The EarMen ST-Amp is a complete device. An extremely elegant and minimalistic DAC/Amp, which can also be used as a preamp. With a black aluminium body and a very light grey front with a matte ceramic texture, the ST-Amp stands out with a simple, but extremely attractive, striking and distinct design. It features toggle switches and a large ALPS potentiometer, attributes that allow for a high and pleasurable user experience.
As an audio device, EarMen continues to pursue musicality with technical, pure and neutral devices, with the intention of magnifying the sound as much as possible. The concept of the ST-Amp is functional and minimalistic, without too many options and connections. It cleverly features balanced 4.4mm inputs and outputs, supported by an architecture that is also fully balanced. In order to maximise the sound quality that such a construction offers, EarMen uses the same topology for the SE signals, so that they become balanced, but in a special way.
As a single stationary device, the ST-Amp is completely versatile and self-sufficient. Although the ES9280 DAC used may be basic, its implementation, neutrality and musicality are enhanced by the ST-Amp’s amplifier stage. However, I can’t help but notice that this product is a winner when used as an amplifier. In my opinion, what makes this amp so special is its purity and its ability to not add any kind of colour to the connected DACs. The ST-Amp seems to enhance the sound of the associated DAC, amplifying its characteristics and personality. It really is an amplifier in every respect, not only adding power to the sound of the source, but amplifying its essence and particularities. And, speaking of power, this Earmen has a very powerful SE output, with more than 0.5W demonstrated for 32Ω. The balanced output is no slouch either, and calmly reaches 7V RMS for 32Ω.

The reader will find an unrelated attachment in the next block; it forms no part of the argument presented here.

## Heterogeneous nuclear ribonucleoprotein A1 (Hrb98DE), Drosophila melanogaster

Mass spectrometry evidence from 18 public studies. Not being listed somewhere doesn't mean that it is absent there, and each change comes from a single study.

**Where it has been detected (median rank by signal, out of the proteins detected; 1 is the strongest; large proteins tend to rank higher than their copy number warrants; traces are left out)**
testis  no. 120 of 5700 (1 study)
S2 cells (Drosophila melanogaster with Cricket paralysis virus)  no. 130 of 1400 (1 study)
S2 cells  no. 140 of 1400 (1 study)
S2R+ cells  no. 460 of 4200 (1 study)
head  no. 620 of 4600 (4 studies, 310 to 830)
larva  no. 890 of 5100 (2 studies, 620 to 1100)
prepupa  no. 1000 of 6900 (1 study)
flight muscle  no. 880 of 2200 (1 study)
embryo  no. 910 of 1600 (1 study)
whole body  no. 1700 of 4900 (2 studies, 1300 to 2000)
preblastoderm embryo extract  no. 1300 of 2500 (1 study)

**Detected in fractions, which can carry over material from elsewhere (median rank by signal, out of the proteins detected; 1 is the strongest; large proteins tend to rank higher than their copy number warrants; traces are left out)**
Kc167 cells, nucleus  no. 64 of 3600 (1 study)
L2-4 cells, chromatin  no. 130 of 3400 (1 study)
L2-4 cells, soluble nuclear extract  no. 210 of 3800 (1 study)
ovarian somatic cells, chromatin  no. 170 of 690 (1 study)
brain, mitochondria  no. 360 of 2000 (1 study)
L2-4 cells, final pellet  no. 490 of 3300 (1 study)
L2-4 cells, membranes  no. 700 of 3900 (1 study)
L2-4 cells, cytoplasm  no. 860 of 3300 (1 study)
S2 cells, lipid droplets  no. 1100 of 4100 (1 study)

Earphones and Sources Used During Analysis
- PC Windows 10 + Foobar 2000.
- Aune X8 XVIII Magic DAC.
- EarMen Angel.
- Tempotec Serenade X.
- Hidizs MS5.
- KiiBOOM Evoke.
- KiiBOOM Allure.
- TKZK Ouranos.
- Kinera Celest Pandamon.
- TinHiFi C2.
- Letshuoer S12 PRO.
- NiceHCK F1.
- BQEYZ Winter.
- Rose QT9 MK2s.
- ISN H40.
- Yanyin Aladdin.
- Penon Globe.
- Rose Martini.